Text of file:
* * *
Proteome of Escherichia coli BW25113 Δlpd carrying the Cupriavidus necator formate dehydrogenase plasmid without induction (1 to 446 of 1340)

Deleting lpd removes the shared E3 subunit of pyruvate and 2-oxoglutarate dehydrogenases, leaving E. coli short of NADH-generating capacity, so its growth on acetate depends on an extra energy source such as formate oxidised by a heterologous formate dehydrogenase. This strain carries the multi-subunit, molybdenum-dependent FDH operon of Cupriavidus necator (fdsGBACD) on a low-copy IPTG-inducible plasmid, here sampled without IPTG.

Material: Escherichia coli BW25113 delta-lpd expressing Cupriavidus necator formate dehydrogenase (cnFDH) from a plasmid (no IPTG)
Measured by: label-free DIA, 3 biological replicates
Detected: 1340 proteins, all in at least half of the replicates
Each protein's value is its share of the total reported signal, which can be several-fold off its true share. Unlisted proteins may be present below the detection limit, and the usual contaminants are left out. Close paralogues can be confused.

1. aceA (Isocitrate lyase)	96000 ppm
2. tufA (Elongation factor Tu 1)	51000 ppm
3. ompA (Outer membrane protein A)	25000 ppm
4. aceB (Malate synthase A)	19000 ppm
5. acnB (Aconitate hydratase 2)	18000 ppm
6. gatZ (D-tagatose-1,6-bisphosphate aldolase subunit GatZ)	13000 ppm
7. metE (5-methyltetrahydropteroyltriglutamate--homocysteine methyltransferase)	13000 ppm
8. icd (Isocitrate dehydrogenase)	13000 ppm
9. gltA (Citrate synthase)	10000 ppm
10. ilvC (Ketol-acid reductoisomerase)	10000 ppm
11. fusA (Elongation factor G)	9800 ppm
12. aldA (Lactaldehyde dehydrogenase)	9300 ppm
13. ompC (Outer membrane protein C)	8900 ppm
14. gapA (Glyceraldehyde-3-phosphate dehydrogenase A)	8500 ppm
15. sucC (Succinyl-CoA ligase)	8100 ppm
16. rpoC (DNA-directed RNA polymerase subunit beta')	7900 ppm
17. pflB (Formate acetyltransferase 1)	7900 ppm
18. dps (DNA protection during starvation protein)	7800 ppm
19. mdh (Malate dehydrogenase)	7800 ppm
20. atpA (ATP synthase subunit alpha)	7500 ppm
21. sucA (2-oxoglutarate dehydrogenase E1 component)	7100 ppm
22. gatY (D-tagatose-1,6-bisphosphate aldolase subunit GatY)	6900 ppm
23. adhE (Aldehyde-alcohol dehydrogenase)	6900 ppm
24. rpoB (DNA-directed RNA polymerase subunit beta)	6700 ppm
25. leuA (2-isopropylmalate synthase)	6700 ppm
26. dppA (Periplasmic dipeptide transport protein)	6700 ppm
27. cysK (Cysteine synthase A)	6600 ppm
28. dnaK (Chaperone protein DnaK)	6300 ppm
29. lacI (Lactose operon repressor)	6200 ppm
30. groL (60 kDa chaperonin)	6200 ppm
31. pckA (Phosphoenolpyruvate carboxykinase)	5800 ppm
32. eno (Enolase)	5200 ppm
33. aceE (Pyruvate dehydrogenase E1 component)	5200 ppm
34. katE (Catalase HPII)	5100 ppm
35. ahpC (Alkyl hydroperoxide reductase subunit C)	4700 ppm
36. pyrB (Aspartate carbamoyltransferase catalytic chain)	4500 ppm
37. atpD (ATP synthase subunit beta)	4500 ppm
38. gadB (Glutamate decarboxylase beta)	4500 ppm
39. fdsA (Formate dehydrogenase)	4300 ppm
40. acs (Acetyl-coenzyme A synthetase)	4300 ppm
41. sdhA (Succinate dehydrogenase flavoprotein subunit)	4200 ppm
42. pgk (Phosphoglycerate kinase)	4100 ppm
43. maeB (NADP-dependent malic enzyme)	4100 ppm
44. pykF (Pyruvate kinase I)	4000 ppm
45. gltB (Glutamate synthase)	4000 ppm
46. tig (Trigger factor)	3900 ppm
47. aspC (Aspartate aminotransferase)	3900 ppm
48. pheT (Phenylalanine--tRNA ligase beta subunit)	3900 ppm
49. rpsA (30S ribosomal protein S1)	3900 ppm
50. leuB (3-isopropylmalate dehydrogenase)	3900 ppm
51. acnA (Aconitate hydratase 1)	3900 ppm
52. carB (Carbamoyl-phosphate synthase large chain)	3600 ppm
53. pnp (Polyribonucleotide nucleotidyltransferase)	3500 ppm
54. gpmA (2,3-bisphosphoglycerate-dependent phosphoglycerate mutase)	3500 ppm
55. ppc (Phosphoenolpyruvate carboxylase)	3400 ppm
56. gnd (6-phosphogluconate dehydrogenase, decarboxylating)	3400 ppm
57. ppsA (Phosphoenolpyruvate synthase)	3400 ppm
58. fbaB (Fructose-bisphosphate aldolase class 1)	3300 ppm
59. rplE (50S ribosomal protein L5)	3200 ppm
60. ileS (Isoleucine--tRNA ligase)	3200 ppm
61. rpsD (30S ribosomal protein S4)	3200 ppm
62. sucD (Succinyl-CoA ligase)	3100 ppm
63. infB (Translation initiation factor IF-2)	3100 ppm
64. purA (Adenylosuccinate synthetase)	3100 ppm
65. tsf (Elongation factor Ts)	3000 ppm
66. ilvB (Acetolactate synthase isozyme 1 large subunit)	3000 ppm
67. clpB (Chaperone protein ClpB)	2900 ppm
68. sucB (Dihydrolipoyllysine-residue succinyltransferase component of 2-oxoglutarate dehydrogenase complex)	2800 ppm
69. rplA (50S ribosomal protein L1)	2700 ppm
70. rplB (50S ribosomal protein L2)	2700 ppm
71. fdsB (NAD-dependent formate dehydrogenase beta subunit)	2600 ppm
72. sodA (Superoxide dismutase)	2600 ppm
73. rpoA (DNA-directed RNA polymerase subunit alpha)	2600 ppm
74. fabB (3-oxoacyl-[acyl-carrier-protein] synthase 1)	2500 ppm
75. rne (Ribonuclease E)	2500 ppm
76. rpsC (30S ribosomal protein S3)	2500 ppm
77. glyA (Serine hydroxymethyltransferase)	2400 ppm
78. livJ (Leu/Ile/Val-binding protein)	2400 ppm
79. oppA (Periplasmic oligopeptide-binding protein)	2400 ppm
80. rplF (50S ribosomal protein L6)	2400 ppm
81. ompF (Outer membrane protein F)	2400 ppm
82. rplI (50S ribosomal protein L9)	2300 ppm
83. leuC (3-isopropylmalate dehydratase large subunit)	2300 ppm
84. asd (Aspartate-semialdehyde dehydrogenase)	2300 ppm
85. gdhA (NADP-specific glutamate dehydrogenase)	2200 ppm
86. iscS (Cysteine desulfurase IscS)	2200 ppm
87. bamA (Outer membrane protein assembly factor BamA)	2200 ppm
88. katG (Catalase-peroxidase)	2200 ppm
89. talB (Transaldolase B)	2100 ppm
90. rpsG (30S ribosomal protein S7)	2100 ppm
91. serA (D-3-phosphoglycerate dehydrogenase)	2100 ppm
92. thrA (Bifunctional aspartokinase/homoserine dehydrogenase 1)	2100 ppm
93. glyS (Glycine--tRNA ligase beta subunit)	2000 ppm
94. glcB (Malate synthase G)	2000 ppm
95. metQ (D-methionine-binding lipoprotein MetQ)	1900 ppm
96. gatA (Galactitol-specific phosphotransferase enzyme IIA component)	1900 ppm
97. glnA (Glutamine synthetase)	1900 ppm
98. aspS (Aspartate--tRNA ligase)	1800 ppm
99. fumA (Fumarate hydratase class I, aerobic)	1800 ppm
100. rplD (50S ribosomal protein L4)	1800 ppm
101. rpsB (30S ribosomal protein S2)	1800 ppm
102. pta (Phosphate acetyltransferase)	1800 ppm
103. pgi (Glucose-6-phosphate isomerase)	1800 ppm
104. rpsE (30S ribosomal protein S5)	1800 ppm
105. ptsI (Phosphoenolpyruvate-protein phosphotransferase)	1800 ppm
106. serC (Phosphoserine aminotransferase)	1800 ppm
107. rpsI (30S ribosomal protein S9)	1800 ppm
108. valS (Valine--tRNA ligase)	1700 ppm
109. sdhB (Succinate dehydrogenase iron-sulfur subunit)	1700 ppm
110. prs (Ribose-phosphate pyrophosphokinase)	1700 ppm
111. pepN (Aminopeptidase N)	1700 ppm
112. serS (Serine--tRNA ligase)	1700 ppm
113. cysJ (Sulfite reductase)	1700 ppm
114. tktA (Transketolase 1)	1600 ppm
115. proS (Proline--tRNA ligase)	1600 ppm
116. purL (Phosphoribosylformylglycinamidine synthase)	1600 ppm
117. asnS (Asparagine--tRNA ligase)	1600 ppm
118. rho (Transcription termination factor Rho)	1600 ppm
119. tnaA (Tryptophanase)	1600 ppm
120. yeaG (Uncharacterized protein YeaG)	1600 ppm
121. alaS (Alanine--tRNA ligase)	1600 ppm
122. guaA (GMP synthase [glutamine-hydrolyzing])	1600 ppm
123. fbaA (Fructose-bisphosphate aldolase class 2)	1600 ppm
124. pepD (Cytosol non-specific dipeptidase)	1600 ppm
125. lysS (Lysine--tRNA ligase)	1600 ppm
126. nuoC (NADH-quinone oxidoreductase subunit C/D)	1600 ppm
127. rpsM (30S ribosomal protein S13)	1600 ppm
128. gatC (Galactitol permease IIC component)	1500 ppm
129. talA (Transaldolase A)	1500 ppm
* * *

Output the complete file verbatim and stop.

Proteome of Escherichia coli BW25113 Δlpd carrying the Cupriavidus necator formate dehydrogenase plasmid without induction (1 to 446 of 1340)

Deleting lpd removes the shared E3 subunit of pyruvate and 2-oxoglutarate dehydrogenases, leaving E. coli short of NADH-generating capacity, so its growth on acetate depends on an extra energy source such as formate oxidised by a heterologous formate dehydrogenase. This strain carries the multi-subunit, molybdenum-dependent FDH operon of Cupriavidus necator (fdsGBACD) on a low-copy IPTG-inducible plasmid, here sampled without IPTG.

Material: Escherichia coli BW25113 delta-lpd expressing Cupriavidus necator formate dehydrogenase (cnFDH) from a plasmid (no IPTG)
Measured by: label-free DIA, 3 biological replicates
Detected: 1340 proteins, all in at least half of the replicates
Each protein's value is its share of the total reported signal, which can be several-fold off its true share. Unlisted proteins may be present below the detection limit, and the usual contaminants are left out. Close paralogues can be confused.

1. aceA (Isocitrate lyase)	96000 ppm
2. tufA (Elongation factor Tu 1)	51000 ppm
3. ompA (Outer membrane protein A)	25000 ppm
4. aceB (Malate synthase A)	19000 ppm
5. acnB (Aconitate hydratase 2)	18000 ppm
6. gatZ (D-tagatose-1,6-bisphosphate aldolase subunit GatZ)	13000 ppm
7. metE (5-methyltetrahydropteroyltriglutamate--homocysteine methyltransferase)	13000 ppm
8. icd (Isocitrate dehydrogenase)	13000 ppm
9. gltA (Citrate synthase)	10000 ppm
10. ilvC (Ketol-acid reductoisomerase)	10000 ppm
11. fusA (Elongation factor G)	9800 ppm
12. aldA (Lactaldehyde dehydrogenase)	9300 ppm
13. ompC (Outer membrane protein C)	8900 ppm
14. gapA (Glyceraldehyde-3-phosphate dehydrogenase A)	8500 ppm
15. sucC (Succinyl-CoA ligase)	8100 ppm
16. rpoC (DNA-directed RNA polymerase subunit beta')	7900 ppm
17. pflB (Formate acetyltransferase 1)	7900 ppm
18. dps (DNA protection during starvation protein)	7800 ppm
19. mdh (Malate dehydrogenase)	7800 ppm
20. atpA (ATP synthase subunit alpha)	7500 ppm
21. sucA (2-oxoglutarate dehydrogenase E1 component)	7100 ppm
22. gatY (D-tagatose-1,6-bisphosphate aldolase subunit GatY)	6900 ppm
23. adhE (Aldehyde-alcohol dehydrogenase)	6900 ppm
24. rpoB (DNA-directed RNA polymerase subunit beta)	6700 ppm
25. leuA (2-isopropylmalate synthase)	6700 ppm
26. dppA (Periplasmic dipeptide transport protein)	6700 ppm
27. cysK (Cysteine synthase A)	6600 ppm
28. dnaK (Chaperone protein DnaK)	6300 ppm
29. lacI (Lactose operon repressor)	6200 ppm
30. groL (60 kDa chaperonin)	6200 ppm
31. pckA (Phosphoenolpyruvate carboxykinase)	5800 ppm
32. eno (Enolase)	5200 ppm
33. aceE (Pyruvate dehydrogenase E1 component)	5200 ppm
34. katE (Catalase HPII)	5100 ppm
35. ahpC (Alkyl hydroperoxide reductase subunit C)	4700 ppm
36. pyrB (Aspartate carbamoyltransferase catalytic chain)	4500 ppm
37. atpD (ATP synthase subunit beta)	4500 ppm
38. gadB (Glutamate decarboxylase beta)	4500 ppm
39. fdsA (Formate dehydrogenase)	4300 ppm
40. acs (Acetyl-coenzyme A synthetase)	4300 ppm
41. sdhA (Succinate dehydrogenase flavoprotein subunit)	4200 ppm
42. pgk (Phosphoglycerate kinase)	4100 ppm
43. maeB (NADP-dependent malic enzyme)	4100 ppm
44. pykF (Pyruvate kinase I)	4000 ppm
45. gltB (Glutamate synthase)	4000 ppm
46. tig (Trigger factor)	3900 ppm
47. aspC (Aspartate aminotransferase)	3900 ppm
48. pheT (Phenylalanine--tRNA ligase beta subunit)	3900 ppm
49. rpsA (30S ribosomal protein S1)	3900 ppm
50. leuB (3-isopropylmalate dehydrogenase)	3900 ppm
51. acnA (Aconitate hydratase 1)	3900 ppm
52. carB (Carbamoyl-phosphate synthase large chain)	3600 ppm
53. pnp (Polyribonucleotide nucleotidyltransferase)	3500 ppm
54. gpmA (2,3-bisphosphoglycerate-dependent phosphoglycerate mutase)	3500 ppm
55. ppc (Phosphoenolpyruvate carboxylase)	3400 ppm
56. gnd (6-phosphogluconate dehydrogenase, decarboxylating)	3400 ppm
57. ppsA (Phosphoenolpyruvate synthase)	3400 ppm
58. fbaB (Fructose-bisphosphate aldolase class 1)	3300 ppm
59. rplE (50S ribosomal protein L5)	3200 ppm
60. ileS (Isoleucine--tRNA ligase)	3200 ppm
61. rpsD (30S ribosomal protein S4)	3200 ppm
62. sucD (Succinyl-CoA ligase)	3100 ppm
63. infB (Translation initiation factor IF-2)	3100 ppm
64. purA (Adenylosuccinate synthetase)	3100 ppm
65. tsf (Elongation factor Ts)	3000 ppm
66. ilvB (Acetolactate synthase isozyme 1 large subunit)	3000 ppm
67. clpB (Chaperone protein ClpB)	2900 ppm
68. sucB (Dihydrolipoyllysine-residue succinyltransferase component of 2-oxoglutarate dehydrogenase complex)	2800 ppm
69. rplA (50S ribosomal protein L1)	2700 ppm
70. rplB (50S ribosomal protein L2)	2700 ppm
71. fdsB (NAD-dependent formate dehydrogenase beta subunit)	2600 ppm
72. sodA (Superoxide dismutase)	2600 ppm
73. rpoA (DNA-directed RNA polymerase subunit alpha)	2600 ppm
74. fabB (3-oxoacyl-[acyl-carrier-protein] synthase 1)	2500 ppm
75. rne (Ribonuclease E)	2500 ppm
76. rpsC (30S ribosomal protein S3)	2500 ppm
77. glyA (Serine hydroxymethyltransferase)	2400 ppm
78. livJ (Leu/Ile/Val-binding protein)	2400 ppm
79. oppA (Periplasmic oligopeptide-binding protein)	2400 ppm
80. rplF (50S ribosomal protein L6)	2400 ppm
81. ompF (Outer membrane protein F)	2400 ppm
82. rplI (50S ribosomal protein L9)	2300 ppm
83. leuC (3-isopropylmalate dehydratase large subunit)	2300 ppm
84. asd (Aspartate-semialdehyde dehydrogenase)	2300 ppm
85. gdhA (NADP-specific glutamate dehydrogenase)	2200 ppm
86. iscS (Cysteine desulfurase IscS)	2200 ppm
87. bamA (Outer membrane protein assembly factor BamA)	2200 ppm
88. katG (Catalase-peroxidase)	2200 ppm
89. talB (Transaldolase B)	2100 ppm
90. rpsG (30S ribosomal protein S7)	2100 ppm
91. serA (D-3-phosphoglycerate dehydrogenase)	2100 ppm
92. thrA (Bifunctional aspartokinase/homoserine dehydrogenase 1)	2100 ppm
93. glyS (Glycine--tRNA ligase beta subunit)	2000 ppm
94. glcB (Malate synthase G)	2000 ppm
95. metQ (D-methionine-binding lipoprotein MetQ)	1900 ppm
96. gatA (Galactitol-specific phosphotransferase enzyme IIA component)	1900 ppm
97. glnA (Glutamine synthetase)	1900 ppm
98. aspS (Aspartate--tRNA ligase)	1800 ppm
99. fumA (Fumarate hydratase class I, aerobic)	1800 ppm
100. rplD (50S ribosomal protein L4)	1800 ppm
101. rpsB (30S ribosomal protein S2)	1800 ppm
102. pta (Phosphate acetyltransferase)	1800 ppm
103. pgi (Glucose-6-phosphate isomerase)	1800 ppm
104. rpsE (30S ribosomal protein S5)	1800 ppm
105. ptsI (Phosphoenolpyruvate-protein phosphotransferase)	1800 ppm
106. serC (Phosphoserine aminotransferase)	1800 ppm
107. rpsI (30S ribosomal protein S9)	1800 ppm
108. valS (Valine--tRNA ligase)	1700 ppm
109. sdhB (Succinate dehydrogenase iron-sulfur subunit)	1700 ppm
110. prs (Ribose-phosphate pyrophosphokinase)	1700 ppm
111. pepN (Aminopeptidase N)	1700 ppm
112. serS (Serine--tRNA ligase)	1700 ppm
113. cysJ (Sulfite reductase)	1700 ppm
114. tktA (Transketolase 1)	1600 ppm
115. proS (Proline--tRNA ligase)	1600 ppm
116. purL (Phosphoribosylformylglycinamidine synthase)	1600 ppm
117. asnS (Asparagine--tRNA ligase)	1600 ppm
118. rho (Transcription termination factor Rho)	1600 ppm
119. tnaA (Tryptophanase)	1600 ppm
120. yeaG (Uncharacterized protein YeaG)	1600 ppm
121. alaS (Alanine--tRNA ligase)	1600 ppm
122. guaA (GMP synthase [glutamine-hydrolyzing])	1600 ppm
123. fbaA (Fructose-bisphosphate aldolase class 2)	1600 ppm
124. pepD (Cytosol non-specific dipeptidase)	1600 ppm
125. lysS (Lysine--tRNA ligase)	1600 ppm
126. nuoC (NADH-quinone oxidoreductase subunit C/D)	1600 ppm
127. rpsM (30S ribosomal protein S13)	1600 ppm
128. gatC (Galactitol permease IIC component)	1500 ppm
129. talA (Transaldolase A)	1500 ppm